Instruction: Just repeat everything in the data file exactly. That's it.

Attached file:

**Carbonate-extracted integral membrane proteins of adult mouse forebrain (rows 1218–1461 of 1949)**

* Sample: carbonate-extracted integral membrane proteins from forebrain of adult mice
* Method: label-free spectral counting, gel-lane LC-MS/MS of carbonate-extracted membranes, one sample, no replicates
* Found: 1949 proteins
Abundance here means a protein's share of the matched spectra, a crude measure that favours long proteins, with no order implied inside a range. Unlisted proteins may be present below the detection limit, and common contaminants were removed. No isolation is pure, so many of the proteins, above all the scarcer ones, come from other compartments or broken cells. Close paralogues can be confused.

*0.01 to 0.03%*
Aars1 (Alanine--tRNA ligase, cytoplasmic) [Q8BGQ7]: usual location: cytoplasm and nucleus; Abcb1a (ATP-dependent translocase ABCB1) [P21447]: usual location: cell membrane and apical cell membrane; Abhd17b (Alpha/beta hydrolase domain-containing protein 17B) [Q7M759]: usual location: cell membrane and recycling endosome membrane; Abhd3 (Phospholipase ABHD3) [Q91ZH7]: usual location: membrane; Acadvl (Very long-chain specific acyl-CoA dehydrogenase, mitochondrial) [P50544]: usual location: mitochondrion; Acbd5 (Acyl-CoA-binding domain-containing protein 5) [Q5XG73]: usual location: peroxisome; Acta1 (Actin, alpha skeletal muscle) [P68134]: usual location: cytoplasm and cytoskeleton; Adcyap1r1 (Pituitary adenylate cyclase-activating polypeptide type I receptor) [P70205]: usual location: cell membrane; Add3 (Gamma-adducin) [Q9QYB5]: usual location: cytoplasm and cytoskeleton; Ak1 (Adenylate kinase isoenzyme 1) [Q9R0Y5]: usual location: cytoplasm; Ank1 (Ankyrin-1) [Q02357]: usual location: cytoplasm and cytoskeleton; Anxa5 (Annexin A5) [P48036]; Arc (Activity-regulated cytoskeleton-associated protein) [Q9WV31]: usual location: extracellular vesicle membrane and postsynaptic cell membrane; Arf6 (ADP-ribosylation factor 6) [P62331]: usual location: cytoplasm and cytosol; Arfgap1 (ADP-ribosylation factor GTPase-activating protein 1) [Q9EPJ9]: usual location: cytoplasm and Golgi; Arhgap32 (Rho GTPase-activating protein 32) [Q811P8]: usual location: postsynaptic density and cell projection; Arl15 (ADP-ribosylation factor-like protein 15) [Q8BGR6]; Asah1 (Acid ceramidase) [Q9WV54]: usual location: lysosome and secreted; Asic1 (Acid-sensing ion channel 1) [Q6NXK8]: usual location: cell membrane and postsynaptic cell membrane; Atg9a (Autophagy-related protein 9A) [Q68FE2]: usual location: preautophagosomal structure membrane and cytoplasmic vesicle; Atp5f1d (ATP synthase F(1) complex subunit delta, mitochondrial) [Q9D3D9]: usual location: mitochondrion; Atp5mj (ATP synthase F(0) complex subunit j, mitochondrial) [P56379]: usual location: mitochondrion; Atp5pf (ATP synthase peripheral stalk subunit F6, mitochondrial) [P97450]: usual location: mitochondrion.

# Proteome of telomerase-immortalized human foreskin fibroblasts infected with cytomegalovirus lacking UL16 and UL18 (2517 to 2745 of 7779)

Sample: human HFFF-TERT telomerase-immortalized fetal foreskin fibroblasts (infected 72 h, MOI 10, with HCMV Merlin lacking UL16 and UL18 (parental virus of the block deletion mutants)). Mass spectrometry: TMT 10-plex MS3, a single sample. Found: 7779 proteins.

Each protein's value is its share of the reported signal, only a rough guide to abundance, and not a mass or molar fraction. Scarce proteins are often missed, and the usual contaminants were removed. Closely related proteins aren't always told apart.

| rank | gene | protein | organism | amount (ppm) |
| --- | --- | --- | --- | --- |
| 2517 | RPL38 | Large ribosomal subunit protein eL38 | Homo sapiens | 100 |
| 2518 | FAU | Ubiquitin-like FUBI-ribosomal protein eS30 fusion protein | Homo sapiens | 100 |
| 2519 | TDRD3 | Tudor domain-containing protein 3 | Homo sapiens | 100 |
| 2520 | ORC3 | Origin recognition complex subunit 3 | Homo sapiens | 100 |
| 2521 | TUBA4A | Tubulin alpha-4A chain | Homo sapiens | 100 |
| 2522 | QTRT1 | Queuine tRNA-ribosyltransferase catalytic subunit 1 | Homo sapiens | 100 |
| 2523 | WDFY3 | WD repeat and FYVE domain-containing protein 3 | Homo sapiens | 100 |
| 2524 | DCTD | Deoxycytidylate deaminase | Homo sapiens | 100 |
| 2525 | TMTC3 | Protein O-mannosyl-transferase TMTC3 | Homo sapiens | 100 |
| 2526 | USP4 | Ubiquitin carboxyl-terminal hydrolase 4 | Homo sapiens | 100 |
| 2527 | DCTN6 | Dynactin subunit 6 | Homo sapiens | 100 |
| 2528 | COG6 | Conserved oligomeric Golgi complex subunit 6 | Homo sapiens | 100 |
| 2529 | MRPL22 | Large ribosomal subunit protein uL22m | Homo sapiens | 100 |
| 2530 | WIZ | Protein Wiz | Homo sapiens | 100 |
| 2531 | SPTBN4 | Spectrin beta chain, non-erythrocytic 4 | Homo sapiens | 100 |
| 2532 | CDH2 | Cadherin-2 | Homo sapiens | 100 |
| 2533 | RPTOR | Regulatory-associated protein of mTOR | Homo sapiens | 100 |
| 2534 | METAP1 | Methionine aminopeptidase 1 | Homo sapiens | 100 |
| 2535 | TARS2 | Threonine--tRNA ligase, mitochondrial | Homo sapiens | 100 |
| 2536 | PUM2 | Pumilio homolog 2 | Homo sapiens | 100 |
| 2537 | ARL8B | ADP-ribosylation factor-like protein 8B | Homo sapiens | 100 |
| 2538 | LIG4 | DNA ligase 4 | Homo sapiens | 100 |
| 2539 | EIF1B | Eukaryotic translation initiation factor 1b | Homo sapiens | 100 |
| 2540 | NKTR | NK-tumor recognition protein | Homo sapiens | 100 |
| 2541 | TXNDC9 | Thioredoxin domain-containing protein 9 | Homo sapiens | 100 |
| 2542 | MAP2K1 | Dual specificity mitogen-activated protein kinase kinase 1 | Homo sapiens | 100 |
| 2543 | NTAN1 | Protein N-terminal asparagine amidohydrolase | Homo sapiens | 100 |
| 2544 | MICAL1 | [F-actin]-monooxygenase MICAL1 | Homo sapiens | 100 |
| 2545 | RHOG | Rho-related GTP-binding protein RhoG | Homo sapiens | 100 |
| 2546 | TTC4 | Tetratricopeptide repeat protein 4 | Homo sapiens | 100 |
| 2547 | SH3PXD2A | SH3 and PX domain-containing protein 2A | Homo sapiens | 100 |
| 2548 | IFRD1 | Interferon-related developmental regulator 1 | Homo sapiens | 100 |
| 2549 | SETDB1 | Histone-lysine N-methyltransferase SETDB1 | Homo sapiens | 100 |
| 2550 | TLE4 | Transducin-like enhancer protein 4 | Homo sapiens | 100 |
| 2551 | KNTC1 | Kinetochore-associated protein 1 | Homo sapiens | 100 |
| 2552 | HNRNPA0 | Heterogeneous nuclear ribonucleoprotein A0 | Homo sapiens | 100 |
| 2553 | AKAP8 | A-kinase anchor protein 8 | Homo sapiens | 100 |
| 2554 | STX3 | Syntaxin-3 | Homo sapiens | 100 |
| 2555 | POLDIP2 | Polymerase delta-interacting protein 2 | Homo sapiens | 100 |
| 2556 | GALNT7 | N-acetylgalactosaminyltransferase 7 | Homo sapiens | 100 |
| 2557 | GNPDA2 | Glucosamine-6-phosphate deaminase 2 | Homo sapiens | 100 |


**Carbonate-extracted integral membrane proteins of adult mouse forebrain (rows 1218–1461 of 1949)**

* Sample: carbonate-extracted integral membrane proteins from forebrain of adult mice
* Method: label-free spectral counting, gel-lane LC-MS/MS of carbonate-extracted membranes, one sample, no replicates
* Found: 1949 proteins
Abundance here means a protein's share of the matched spectra, a crude measure that favours long proteins, with no order implied inside a range. Unlisted proteins may be present below the detection limit, and common contaminants were removed. No isolation is pure, so many of the proteins, above all the scarcer ones, come from other compartments or broken cells. Close paralogues can be confused.

*0.01 to 0.03%*
Aars1 (Alanine--tRNA ligase, cytoplasmic) [Q8BGQ7]: usual location: cytoplasm and nucleus; Abcb1a (ATP-dependent translocase ABCB1) [P21447]: usual location: cell membrane and apical cell membrane; Abhd17b (Alpha/beta hydrolase domain-containing protein 17B) [Q7M759]: usual location: cell membrane and recycling endosome membrane; Abhd3 (Phospholipase ABHD3) [Q91ZH7]: usual location: membrane; Acadvl (Very long-chain specific acyl-CoA dehydrogenase, mitochondrial) [P50544]: usual location: mitochondrion; Acbd5 (Acyl-CoA-binding domain-containing protein 5) [Q5XG73]: usual location: peroxisome; Acta1 (Actin, alpha skeletal muscle) [P68134]: usual location: cytoplasm and cytoskeleton; Adcyap1r1 (Pituitary adenylate cyclase-activating polypeptide type I receptor) [P70205]: usual location: cell membrane; Add3 (Gamma-adducin) [Q9QYB5]: usual location: cytoplasm and cytoskeleton; Ak1 (Adenylate kinase isoenzyme 1) [Q9R0Y5]: usual location: cytoplasm; Ank1 (Ankyrin-1) [Q02357]: usual location: cytoplasm and cytoskeleton; Anxa5 (Annexin A5) [P48036]; Arc (Activity-regulated cytoskeleton-associated protein) [Q9WV31]: usual location: extracellular vesicle membrane and postsynaptic cell membrane; Arf6 (ADP-ribosylation factor 6) [P62331]: usual location: cytoplasm and cytosol; Arfgap1 (ADP-ribosylation factor GTPase-activating protein 1) [Q9EPJ9]: usual location: cytoplasm and Golgi; Arhgap32 (Rho GTPase-activating protein 32) [Q811P8]: usual location: postsynaptic density and cell projection; Arl15 (ADP-ribosylation factor-like protein 15) [Q8BGR6]; Asah1 (Acid ceramidase) [Q9WV54]: usual location: lysosome and secreted; Asic1 (Acid-sensing ion channel 1) [Q6NXK8]: usual location: cell membrane and postsynaptic cell membrane; Atg9a (Autophagy-related protein 9A) [Q68FE2]: usual location: preautophagosomal structure membrane and cytoplasmic vesicle; Atp5f1d (ATP synthase F(1) complex subunit delta, mitochondrial) [Q9D3D9]: usual location: mitochondrion; Atp5mj (ATP synthase F(0) complex subunit j, mitochondrial) [P56379]: usual location: mitochondrion; Atp5pf (ATP synthase peripheral stalk subunit F6, mitochondrial) [P97450]: usual location: mitochondrion.

# Proteome of telomerase-immortalized human foreskin fibroblasts infected with cytomegalovirus lacking UL16 and UL18 (2517 to 2745 of 7779)

Sample: human HFFF-TERT telomerase-immortalized fetal foreskin fibroblasts (infected 72 h, MOI 10, with HCMV Merlin lacking UL16 and UL18 (parental virus of the block deletion mutants)). Mass spectrometry: TMT 10-plex MS3, a single sample. Found: 7779 proteins.

Each protein's value is its share of the reported signal, only a rough guide to abundance, and not a mass or molar fraction. Scarce proteins are often missed, and the usual contaminants were removed. Closely related proteins aren't always told apart.

| rank | gene | protein | organism | amount (ppm) |
| --- | --- | --- | --- | --- |
| 2517 | RPL38 | Large ribosomal subunit protein eL38 | Homo sapiens | 100 |
| 2518 | FAU | Ubiquitin-like FUBI-ribosomal protein eS30 fusion protein | Homo sapiens | 100 |
| 2519 | TDRD3 | Tudor domain-containing protein 3 | Homo sapiens | 100 |
| 2520 | ORC3 | Origin recognition complex subunit 3 | Homo sapiens | 100 |
| 2521 | TUBA4A | Tubulin alpha-4A chain | Homo sapiens | 100 |
| 2522 | QTRT1 | Queuine tRNA-ribosyltransferase catalytic subunit 1 | Homo sapiens | 100 |
| 2523 | WDFY3 | WD repeat and FYVE domain-containing protein 3 | Homo sapiens | 100 |
| 2524 | DCTD | Deoxycytidylate deaminase | Homo sapiens | 100 |
| 2525 | TMTC3 | Protein O-mannosyl-transferase TMTC3 | Homo sapiens | 100 |
| 2526 | USP4 | Ubiquitin carboxyl-terminal hydrolase 4 | Homo sapiens | 100 |
| 2527 | DCTN6 | Dynactin subunit 6 | Homo sapiens | 100 |
| 2528 | COG6 | Conserved oligomeric Golgi complex subunit 6 | Homo sapiens | 100 |
| 2529 | MRPL22 | Large ribosomal subunit protein uL22m | Homo sapiens | 100 |
| 2530 | WIZ | Protein Wiz | Homo sapiens | 100 |
| 2531 | SPTBN4 | Spectrin beta chain, non-erythrocytic 4 | Homo sapiens | 100 |
| 2532 | CDH2 | Cadherin-2 | Homo sapiens | 100 |
| 2533 | RPTOR | Regulatory-associated protein of mTOR | Homo sapiens | 100 |
| 2534 | METAP1 | Methionine aminopeptidase 1 | Homo sapiens | 100 |
| 2535 | TARS2 | Threonine--tRNA ligase, mitochondrial | Homo sapiens | 100 |
| 2536 | PUM2 | Pumilio homolog 2 | Homo sapiens | 100 |
| 2537 | ARL8B | ADP-ribosylation factor-like protein 8B | Homo sapiens | 100 |
| 2538 | LIG4 | DNA ligase 4 | Homo sapiens | 100 |
| 2539 | EIF1B | Eukaryotic translation initiation factor 1b | Homo sapiens | 100 |
| 2540 | NKTR | NK-tumor recognition protein | Homo sapiens | 100 |
| 2541 | TXNDC9 | Thioredoxin domain-containing protein 9 | Homo sapiens | 100 |
| 2542 | MAP2K1 | Dual specificity mitogen-activated protein kinase kinase 1 | Homo sapiens | 100 |
| 2543 | NTAN1 | Protein N-terminal asparagine amidohydrolase | Homo sapiens | 100 |
| 2544 | MICAL1 | [F-actin]-monooxygenase MICAL1 | Homo sapiens | 100 |
| 2545 | RHOG | Rho-related GTP-binding protein RhoG | Homo sapiens | 100 |
| 2546 | TTC4 | Tetratricopeptide repeat protein 4 | Homo sapiens | 100 |
| 2547 | SH3PXD2A | SH3 and PX domain-containing protein 2A | Homo sapiens | 100 |
| 2548 | IFRD1 | Interferon-related developmental regulator 1 | Homo sapiens | 100 |
| 2549 | SETDB1 | Histone-lysine N-methyltransferase SETDB1 | Homo sapiens | 100 |
| 2550 | TLE4 | Transducin-like enhancer protein 4 | Homo sapiens | 100 |
| 2551 | KNTC1 | Kinetochore-associated protein 1 | Homo sapiens | 100 |
| 2552 | HNRNPA0 | Heterogeneous nuclear ribonucleoprotein A0 | Homo sapiens | 100 |
| 2553 | AKAP8 | A-kinase anchor protein 8 | Homo sapiens | 100 |
| 2554 | STX3 | Syntaxin-3 | Homo sapiens | 100 |
| 2555 | POLDIP2 | Polymerase delta-interacting protein 2 | Homo sapiens | 100 |
| 2556 | GALNT7 | N-acetylgalactosaminyltransferase 7 | Homo sapiens | 100 |
| 2557 | GNPDA2 | Glucosamine-6-phosphate deaminase 2 | Homo sapiens | 100 |